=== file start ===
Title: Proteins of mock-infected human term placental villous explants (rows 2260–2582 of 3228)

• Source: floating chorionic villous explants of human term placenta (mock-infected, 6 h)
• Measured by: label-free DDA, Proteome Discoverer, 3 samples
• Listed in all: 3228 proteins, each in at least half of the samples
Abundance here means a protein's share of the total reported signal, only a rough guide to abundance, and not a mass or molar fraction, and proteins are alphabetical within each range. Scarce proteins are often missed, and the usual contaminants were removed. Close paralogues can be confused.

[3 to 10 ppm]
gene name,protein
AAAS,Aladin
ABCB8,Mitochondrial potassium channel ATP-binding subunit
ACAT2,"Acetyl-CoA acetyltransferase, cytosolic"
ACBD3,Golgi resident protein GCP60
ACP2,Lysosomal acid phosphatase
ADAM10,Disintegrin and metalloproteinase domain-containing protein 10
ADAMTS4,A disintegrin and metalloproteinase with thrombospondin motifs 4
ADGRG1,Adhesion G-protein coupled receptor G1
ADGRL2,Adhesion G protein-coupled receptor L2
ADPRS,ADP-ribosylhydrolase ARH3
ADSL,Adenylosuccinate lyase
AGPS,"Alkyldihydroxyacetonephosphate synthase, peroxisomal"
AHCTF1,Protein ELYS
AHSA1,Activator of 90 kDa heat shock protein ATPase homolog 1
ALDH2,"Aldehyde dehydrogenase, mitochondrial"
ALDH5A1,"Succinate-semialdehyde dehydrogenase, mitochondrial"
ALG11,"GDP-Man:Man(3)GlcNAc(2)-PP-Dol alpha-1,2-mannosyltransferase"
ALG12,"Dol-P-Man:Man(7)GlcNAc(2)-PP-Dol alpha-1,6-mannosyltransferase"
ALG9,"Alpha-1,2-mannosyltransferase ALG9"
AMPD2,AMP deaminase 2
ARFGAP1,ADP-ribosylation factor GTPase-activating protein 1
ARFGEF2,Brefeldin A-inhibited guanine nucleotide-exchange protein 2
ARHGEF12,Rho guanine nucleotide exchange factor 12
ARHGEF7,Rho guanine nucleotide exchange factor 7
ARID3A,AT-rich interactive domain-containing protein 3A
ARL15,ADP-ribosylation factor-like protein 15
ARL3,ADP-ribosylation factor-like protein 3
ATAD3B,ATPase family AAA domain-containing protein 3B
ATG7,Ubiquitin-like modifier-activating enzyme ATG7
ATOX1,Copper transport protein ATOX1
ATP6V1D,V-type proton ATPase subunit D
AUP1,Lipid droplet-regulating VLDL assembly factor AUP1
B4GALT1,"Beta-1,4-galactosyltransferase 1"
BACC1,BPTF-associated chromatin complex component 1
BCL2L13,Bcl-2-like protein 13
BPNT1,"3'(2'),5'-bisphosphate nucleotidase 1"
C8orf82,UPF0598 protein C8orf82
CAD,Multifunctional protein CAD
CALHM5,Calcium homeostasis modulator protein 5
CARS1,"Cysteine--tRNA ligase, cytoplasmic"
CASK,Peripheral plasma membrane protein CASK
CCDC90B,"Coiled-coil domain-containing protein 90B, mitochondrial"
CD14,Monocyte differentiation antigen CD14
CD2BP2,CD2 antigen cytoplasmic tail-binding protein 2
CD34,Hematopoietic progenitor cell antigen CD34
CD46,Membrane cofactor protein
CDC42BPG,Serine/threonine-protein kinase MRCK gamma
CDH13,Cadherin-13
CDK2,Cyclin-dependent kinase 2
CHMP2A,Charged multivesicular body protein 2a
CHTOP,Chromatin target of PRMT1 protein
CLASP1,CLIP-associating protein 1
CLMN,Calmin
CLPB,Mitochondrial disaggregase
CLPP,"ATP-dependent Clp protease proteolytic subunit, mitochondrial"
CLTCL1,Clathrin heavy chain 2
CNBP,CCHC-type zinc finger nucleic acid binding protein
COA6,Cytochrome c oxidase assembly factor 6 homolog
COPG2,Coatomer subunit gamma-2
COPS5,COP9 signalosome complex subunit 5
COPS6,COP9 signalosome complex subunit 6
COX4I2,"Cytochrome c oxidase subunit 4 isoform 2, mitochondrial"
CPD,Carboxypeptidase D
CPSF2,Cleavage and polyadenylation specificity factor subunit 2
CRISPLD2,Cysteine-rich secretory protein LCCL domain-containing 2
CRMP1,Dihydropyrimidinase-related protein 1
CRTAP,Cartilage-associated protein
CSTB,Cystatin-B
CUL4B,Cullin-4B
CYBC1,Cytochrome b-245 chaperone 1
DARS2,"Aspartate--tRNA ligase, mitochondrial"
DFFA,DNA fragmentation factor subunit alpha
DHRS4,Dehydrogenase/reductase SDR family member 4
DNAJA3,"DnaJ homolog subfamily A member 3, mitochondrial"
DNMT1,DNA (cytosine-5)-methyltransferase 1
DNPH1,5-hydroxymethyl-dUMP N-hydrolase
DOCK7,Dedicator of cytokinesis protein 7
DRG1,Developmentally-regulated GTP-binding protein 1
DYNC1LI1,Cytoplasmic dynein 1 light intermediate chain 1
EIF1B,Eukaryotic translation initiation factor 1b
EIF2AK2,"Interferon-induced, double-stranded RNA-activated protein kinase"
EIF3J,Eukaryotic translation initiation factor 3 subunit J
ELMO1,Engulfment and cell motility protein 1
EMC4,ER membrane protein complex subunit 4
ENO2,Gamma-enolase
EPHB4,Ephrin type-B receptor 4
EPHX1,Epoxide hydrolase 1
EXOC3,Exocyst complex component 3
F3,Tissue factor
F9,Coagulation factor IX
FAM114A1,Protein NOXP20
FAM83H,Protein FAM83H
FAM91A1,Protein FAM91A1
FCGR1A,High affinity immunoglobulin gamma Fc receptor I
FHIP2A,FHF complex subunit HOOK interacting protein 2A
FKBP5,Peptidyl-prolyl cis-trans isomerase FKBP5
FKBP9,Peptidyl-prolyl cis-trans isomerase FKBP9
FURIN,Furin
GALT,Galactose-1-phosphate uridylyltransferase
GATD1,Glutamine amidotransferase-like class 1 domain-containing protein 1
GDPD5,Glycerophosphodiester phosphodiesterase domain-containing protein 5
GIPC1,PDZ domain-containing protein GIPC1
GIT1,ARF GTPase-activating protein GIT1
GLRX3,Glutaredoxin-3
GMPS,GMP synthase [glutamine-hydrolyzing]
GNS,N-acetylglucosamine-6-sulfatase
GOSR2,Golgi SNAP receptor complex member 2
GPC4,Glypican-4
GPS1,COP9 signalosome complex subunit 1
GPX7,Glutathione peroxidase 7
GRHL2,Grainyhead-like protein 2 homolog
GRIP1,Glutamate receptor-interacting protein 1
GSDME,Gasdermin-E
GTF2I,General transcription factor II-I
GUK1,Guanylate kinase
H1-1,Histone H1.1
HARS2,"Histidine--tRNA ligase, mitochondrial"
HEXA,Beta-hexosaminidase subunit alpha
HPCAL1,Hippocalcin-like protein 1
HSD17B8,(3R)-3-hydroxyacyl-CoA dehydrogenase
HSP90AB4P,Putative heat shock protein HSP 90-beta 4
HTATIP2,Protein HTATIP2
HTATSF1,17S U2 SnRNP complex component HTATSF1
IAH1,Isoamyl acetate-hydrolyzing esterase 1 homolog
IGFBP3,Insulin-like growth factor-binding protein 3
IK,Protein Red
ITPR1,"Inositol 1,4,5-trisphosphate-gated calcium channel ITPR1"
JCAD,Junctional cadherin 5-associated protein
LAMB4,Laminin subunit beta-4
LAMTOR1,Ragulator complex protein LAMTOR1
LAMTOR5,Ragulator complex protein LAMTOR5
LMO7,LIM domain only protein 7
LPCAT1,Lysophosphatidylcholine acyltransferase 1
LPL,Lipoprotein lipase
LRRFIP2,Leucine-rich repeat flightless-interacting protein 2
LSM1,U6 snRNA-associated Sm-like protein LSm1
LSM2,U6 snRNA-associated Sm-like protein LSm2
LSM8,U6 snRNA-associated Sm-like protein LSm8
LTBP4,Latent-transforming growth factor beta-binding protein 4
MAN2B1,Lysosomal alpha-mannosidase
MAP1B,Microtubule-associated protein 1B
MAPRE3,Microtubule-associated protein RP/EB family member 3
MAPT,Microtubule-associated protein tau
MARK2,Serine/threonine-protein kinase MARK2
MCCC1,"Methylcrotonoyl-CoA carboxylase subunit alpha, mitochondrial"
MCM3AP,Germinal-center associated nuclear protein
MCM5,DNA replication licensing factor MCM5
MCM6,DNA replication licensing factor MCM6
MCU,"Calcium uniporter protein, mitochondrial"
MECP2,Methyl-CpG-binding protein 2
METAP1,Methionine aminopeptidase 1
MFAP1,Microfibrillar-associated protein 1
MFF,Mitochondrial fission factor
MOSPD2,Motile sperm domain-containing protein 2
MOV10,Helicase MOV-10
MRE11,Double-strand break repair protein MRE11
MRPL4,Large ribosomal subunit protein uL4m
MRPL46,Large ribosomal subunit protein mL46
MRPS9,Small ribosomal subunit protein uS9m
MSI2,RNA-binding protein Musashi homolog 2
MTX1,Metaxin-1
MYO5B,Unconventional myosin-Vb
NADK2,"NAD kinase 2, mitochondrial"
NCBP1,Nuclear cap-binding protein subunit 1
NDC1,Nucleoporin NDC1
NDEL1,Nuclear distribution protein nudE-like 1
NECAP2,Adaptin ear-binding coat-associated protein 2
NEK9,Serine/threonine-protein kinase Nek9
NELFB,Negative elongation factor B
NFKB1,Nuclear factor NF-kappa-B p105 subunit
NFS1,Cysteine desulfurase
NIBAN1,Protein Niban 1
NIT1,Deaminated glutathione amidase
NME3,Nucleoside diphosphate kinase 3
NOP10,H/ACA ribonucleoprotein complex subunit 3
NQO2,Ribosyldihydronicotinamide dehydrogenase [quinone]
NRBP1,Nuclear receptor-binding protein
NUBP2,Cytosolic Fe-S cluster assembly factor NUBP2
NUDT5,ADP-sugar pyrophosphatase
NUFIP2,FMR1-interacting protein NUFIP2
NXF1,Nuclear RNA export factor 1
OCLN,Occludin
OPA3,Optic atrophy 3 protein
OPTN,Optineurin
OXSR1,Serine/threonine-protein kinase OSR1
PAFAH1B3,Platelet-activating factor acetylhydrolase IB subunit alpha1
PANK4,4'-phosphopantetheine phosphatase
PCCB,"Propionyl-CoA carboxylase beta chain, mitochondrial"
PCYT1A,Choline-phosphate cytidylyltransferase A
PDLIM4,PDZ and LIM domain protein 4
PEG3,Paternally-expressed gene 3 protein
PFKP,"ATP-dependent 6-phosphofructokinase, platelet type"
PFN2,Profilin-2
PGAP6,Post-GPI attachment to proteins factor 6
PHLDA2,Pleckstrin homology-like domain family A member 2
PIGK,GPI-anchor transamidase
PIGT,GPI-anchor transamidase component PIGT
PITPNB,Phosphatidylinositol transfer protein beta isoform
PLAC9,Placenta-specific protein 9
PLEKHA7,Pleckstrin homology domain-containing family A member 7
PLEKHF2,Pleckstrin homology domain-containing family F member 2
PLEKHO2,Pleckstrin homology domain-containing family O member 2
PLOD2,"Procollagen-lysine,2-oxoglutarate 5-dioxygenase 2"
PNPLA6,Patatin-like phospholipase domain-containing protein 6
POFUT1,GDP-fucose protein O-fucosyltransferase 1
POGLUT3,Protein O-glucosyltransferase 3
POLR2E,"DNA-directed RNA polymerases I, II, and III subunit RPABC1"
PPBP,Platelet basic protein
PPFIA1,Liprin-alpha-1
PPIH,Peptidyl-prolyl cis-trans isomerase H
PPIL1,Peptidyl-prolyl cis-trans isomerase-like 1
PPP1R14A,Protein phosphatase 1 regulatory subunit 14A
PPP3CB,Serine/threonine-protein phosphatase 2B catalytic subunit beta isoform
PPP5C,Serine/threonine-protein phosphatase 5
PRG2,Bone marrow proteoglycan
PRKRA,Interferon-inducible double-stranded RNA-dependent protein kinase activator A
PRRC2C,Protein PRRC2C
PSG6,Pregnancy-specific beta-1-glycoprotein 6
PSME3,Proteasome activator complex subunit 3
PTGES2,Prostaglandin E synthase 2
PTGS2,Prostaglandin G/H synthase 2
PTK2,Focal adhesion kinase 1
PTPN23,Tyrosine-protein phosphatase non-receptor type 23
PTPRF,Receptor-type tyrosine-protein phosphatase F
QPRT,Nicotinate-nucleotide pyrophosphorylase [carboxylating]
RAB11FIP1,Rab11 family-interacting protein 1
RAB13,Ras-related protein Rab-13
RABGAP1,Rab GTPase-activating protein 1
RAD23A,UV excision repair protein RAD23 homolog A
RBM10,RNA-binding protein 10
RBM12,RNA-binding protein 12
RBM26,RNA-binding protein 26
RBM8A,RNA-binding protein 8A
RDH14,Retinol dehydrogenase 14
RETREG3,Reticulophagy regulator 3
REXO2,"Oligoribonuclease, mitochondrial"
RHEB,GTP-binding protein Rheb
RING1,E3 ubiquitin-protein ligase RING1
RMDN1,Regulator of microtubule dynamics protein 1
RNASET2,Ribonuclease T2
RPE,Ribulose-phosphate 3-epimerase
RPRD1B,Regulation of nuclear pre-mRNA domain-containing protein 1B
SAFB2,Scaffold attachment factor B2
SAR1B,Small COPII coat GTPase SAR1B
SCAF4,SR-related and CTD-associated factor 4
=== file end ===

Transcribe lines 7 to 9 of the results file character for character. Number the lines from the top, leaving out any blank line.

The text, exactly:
gene name,protein
AAAS,Aladin
ABCB8,Mitochondrial potassium channel ATP-binding subunit